Well, whatever the motivation, I hiked the "Stuffed Lion Road", which is just east of whatever that church is off of Braswell Mountain Road. The various roads back there were supposed to kind of tie in to the loop near the church. I guess I figured I'd go see if they really do or not.

I parked at the gate, but the gate was unexpectedly open. The stuffed lion was also unexpectedly missing, having been tied to the gate for at least the previous couple of years, and from the look of it, longer than that. I didn't find it lying nearby either, so it seemed like it might be gone for good.

The road itself wasn't much to write about.

Stuffed Lion Road

Not especially scenic. Not much to see to either side. It runs along a bit of a ridge, and it's been used as a tree farm to either side for years and years. There were dozens of little strip cuts off in either direction, down the length of it.

I did notice something lying in the road though, not too far from the gate.

The Southern Harmony and Musical Companion

I recognized it immediately. The Southern Harmony and Musical Companion. One of my favorite albums of all time. I originally didn't buy the album because I thought the song Remedy was just too blatantly obviously about drugs. Then, at some point I realized it was about sex, and I was like "Ohhhhh.... Ha! I'm an idiot" and bought the CD. I was hoping for a continuation of the first album, but it was so different that it was initially disappointing. At the end of each song I kept thinking: "Ok maybe the next one will be like Sister Luck." Nope. Damn. It wasn't until I'd gone through it once and accepted that it wasn't going to be Shake Your Money Maker II that I gave it a listen on it's own. And I was like "Ohhhhh... Ha! I'm an idiot" and loved it ever since. Since then, I've always contended that the Black Crowes know better what I like than I do.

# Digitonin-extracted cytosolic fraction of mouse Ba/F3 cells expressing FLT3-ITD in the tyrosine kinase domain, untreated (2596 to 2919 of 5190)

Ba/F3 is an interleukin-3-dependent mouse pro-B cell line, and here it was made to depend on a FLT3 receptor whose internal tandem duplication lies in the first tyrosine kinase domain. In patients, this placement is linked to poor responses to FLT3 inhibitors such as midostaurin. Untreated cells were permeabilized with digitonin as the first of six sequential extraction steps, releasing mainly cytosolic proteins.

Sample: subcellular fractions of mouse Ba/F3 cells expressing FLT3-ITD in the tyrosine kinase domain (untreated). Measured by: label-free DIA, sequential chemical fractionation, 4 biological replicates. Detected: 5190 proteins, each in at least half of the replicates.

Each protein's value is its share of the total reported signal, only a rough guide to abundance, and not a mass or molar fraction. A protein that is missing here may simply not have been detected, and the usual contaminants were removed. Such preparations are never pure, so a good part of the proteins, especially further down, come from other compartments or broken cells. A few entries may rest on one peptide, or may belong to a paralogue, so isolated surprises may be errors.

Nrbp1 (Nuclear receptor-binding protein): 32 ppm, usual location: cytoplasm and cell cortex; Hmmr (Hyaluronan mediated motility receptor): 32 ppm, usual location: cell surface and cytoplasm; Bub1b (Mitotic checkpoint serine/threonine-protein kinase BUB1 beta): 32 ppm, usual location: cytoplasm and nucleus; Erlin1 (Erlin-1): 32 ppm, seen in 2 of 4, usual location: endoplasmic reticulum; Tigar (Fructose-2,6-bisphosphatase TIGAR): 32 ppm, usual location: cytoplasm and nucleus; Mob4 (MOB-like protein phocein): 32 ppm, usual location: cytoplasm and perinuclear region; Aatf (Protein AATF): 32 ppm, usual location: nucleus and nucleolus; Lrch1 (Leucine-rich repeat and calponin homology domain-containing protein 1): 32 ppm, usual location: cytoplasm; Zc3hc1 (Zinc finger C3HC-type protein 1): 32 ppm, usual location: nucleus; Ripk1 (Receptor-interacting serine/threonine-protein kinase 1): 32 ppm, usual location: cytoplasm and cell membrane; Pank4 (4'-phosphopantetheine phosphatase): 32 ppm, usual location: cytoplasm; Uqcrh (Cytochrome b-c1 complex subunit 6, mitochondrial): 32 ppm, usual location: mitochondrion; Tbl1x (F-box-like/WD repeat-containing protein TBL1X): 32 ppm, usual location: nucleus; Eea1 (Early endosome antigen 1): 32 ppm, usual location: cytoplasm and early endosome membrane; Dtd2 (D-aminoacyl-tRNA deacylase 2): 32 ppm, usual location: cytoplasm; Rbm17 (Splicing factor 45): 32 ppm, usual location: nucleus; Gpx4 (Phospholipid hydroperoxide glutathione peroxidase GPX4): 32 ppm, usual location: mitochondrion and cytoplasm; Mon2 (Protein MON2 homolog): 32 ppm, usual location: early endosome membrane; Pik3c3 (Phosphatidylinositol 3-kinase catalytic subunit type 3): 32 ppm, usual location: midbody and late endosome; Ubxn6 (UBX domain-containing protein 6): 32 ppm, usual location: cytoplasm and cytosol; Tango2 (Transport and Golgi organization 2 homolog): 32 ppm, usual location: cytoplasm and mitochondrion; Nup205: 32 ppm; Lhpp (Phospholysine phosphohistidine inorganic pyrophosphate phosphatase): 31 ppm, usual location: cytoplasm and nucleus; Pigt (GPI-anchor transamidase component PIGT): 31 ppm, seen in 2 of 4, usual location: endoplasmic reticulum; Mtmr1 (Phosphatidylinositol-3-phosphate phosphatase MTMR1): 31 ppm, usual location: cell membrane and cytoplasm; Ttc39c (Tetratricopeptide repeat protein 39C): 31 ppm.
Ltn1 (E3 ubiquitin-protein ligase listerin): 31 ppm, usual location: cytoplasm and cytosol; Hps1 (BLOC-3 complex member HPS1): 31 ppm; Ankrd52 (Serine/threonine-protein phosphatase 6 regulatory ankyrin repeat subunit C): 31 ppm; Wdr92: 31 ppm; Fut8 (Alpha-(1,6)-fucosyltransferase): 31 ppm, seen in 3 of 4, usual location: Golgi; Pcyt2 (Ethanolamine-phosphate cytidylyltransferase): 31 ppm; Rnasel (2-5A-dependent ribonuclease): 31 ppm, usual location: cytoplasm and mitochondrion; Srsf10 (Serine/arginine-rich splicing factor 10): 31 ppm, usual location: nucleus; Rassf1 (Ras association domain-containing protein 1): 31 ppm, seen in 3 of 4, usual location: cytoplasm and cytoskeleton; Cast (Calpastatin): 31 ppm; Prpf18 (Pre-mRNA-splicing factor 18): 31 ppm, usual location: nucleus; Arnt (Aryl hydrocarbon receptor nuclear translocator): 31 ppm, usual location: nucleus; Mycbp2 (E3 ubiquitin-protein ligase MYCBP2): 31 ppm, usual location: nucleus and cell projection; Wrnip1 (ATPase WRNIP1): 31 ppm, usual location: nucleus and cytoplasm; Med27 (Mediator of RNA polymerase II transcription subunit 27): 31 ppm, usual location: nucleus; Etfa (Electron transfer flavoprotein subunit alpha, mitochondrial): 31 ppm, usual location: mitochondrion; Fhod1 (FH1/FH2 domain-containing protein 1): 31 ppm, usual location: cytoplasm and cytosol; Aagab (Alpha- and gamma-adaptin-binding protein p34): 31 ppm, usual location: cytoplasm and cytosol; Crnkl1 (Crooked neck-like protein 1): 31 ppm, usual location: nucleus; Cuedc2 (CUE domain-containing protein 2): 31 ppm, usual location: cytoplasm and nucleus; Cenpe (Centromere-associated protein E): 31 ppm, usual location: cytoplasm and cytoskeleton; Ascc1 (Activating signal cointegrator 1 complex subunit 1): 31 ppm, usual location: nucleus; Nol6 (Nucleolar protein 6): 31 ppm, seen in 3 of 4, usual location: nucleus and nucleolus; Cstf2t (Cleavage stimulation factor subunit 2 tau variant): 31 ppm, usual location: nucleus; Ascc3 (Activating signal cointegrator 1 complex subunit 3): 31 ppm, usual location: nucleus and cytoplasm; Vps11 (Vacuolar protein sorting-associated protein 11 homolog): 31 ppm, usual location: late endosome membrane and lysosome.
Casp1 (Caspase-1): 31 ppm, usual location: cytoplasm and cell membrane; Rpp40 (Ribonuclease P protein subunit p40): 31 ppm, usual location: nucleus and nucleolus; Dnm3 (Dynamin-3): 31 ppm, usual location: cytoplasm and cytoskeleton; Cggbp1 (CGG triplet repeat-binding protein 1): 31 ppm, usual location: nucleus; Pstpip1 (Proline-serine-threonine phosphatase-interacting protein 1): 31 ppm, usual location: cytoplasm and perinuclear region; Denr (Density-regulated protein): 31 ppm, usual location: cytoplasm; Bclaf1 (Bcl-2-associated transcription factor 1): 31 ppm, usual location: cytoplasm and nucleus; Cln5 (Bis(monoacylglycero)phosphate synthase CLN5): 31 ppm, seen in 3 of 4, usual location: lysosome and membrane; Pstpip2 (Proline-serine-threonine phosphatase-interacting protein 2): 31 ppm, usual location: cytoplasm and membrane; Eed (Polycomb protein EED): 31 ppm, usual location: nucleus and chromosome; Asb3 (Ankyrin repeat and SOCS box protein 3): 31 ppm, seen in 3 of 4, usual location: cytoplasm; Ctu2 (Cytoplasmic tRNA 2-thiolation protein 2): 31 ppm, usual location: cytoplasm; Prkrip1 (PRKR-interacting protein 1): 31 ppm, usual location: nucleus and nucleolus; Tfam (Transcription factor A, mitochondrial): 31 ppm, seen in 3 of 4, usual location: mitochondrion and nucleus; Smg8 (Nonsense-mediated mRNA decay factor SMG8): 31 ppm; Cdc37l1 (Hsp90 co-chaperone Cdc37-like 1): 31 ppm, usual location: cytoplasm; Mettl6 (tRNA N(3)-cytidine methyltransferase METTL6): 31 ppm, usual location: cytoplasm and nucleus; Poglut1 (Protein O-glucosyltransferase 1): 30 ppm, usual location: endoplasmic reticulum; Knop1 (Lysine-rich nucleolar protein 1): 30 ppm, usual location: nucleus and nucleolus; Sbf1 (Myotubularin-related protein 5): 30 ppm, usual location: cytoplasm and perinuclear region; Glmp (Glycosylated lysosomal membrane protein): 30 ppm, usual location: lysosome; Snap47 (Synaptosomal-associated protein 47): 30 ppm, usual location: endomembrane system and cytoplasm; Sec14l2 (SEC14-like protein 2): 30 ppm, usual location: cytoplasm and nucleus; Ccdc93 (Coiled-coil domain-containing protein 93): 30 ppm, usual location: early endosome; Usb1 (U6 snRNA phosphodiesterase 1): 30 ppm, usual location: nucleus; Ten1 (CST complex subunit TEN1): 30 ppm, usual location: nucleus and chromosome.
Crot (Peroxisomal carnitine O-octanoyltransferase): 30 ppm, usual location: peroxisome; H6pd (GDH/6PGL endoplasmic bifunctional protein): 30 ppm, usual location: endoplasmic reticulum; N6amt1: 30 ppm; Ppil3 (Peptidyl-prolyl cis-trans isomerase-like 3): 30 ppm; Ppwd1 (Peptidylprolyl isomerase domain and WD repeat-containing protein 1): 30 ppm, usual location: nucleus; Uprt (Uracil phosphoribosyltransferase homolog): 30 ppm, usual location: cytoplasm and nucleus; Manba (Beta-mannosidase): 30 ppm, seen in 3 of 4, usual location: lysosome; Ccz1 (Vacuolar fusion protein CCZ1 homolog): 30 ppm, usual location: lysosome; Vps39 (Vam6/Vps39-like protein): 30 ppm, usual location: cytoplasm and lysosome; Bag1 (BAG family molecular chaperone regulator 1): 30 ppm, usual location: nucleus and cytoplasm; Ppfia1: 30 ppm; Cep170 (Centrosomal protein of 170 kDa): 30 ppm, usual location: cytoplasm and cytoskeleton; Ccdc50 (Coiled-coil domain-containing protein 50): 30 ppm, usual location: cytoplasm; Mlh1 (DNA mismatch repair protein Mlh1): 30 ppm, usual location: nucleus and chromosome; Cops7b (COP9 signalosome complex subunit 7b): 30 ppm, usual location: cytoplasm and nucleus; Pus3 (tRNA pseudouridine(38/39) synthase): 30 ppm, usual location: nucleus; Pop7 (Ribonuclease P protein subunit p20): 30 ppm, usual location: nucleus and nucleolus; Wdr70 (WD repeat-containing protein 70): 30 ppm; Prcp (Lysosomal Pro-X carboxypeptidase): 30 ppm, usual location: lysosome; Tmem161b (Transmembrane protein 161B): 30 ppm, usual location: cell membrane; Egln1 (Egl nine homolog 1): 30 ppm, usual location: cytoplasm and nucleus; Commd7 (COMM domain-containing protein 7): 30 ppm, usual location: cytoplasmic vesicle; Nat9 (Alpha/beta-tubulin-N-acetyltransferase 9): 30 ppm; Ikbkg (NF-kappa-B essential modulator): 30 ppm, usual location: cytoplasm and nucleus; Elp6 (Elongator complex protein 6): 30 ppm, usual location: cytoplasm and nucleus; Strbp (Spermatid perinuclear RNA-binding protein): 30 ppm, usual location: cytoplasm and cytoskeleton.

Just up the road, off to the left, this whitish little pillar caught my eye.

Veal Cemetery Marker

Veal Cemetery, eh?

Veal Cemetery


Dozens of graves. Most time-worn and illegible.

I expected to maybe see something else along the road, but there wasn't anything else to be seen, all the way down the length of it. I did find where it teed in to the other little system. There was a semi-overgrown spur that might be worth exploring one day too. And, there was a creek crossing. Nothing else though.

Well, almost nothing. It generally goes without mentioning that I found a balloon or two.

Mylar Balloon

I found a balloon or two.